RingMaster 03/09/2011 Registered & Protected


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Anterior – Echoes of the Fallen

From their early days UK death metalers Anterior grabbed attention and interest with their potential and tightly delivered creativity. Shows with the likes of 3 Inches Of Blood and Skindred, the release of their first official songs via their Myspace profile with brought a host of offers from labels, and the signing of a worldwide deal with Metal Blade Records in December 2006 all happened in a short amount of time. Debut album This Age Of Silence was released to a just mass of critical acclaim in 2007, its quality and the bands realised promise clear to see, now with their new album Echoes of the Fallen released again via Metal Blade Records September 13th the band has confirmed and taken their stock even higher.

Echoes of the Fallen has been a long thoughtful process with 2010 being taken off by the band to concentrate on the completion of the songwriting for the release and as the year came to an end the starting of its recording. The album is an impressive and powerful result for the measured effort in its creation, and being the first recording of the new line-up of Anterior the release also shows that as great as the previous album was there is a marked and strong natural unity between this crew that excels and adds more to Echoes of the Fallen.  

The album hits the mark from the off with ‘To Live Not Remain’ leaving a trail of scorch marks in the ear as drummer James Cook and bassist James Britton thrust forth a forceful heavy rhythm attack that pounds the senses whilst the guitars of Leon Kemp and Steven Nixon weave and play around them with red hot riffs and sounds, their play with melodies and direct sounds resulting in incisive grooves that set an eager tone. A strong start to the album immediately raised by ‘Blood in the Throne Room’ where the guitars create an even greater tapestry of impressive interplay between power and melodies, the razor sharp solo a blissful addition. As on the opener and each track on the album vocalist Luke Davies is right on form, his delivery of growls and hoarse vocals a perfect fit to the harsh and smoother sonic sounds.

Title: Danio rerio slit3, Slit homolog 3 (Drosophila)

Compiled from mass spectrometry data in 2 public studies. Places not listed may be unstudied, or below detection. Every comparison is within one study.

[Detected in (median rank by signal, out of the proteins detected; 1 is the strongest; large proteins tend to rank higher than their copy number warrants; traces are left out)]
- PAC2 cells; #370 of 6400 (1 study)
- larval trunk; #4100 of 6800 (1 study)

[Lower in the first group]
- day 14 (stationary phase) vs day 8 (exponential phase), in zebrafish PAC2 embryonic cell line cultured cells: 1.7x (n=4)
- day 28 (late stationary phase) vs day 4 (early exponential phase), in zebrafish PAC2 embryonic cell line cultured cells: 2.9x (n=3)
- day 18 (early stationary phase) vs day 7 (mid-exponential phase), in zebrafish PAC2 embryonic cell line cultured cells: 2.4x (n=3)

A feature of the band’s songs that is great is that there is no focal point in the tracks, in most tunes it seems like the vocalist or guitarist takes centre stage but with Anterior each song is a band effort with equal footing and every aspect of the band shines clearly, the album’s best track ‘Tyranny’ a perfect example. A metal core flavoured song it hits hard and low whilst the body is wrapped in stirring and insurgent guitar strikes before delivering again an impressive solo. Whatever one’s view of the release no one can deny the ability of the band and its individual members.

There is a very strong consistency across Echoes of the Fallen though at times also a similarity which does not detract from the release but does feel like it is just missing its potential at times. To be fair with the driving intensity of ‘By Horror Haunted ‘, the rapid response calling of ‘The Evangelist’, and the post hardcore tinged brutality of ‘Sleep Soundly No More as examples any less than positive comment is mere nit picking.

The overall sensation upon listening to Echoes of the Fallen is of full satisfaction with each and every listen bringing a little more to the fore. Anterior will strongly build on their already existing acclaim with Echoes of the Fallen and with more of their highly charged live shows coming up the recommendation is to check them and the album out and soon.

RingMaster 03/09/2011 Registered & Protected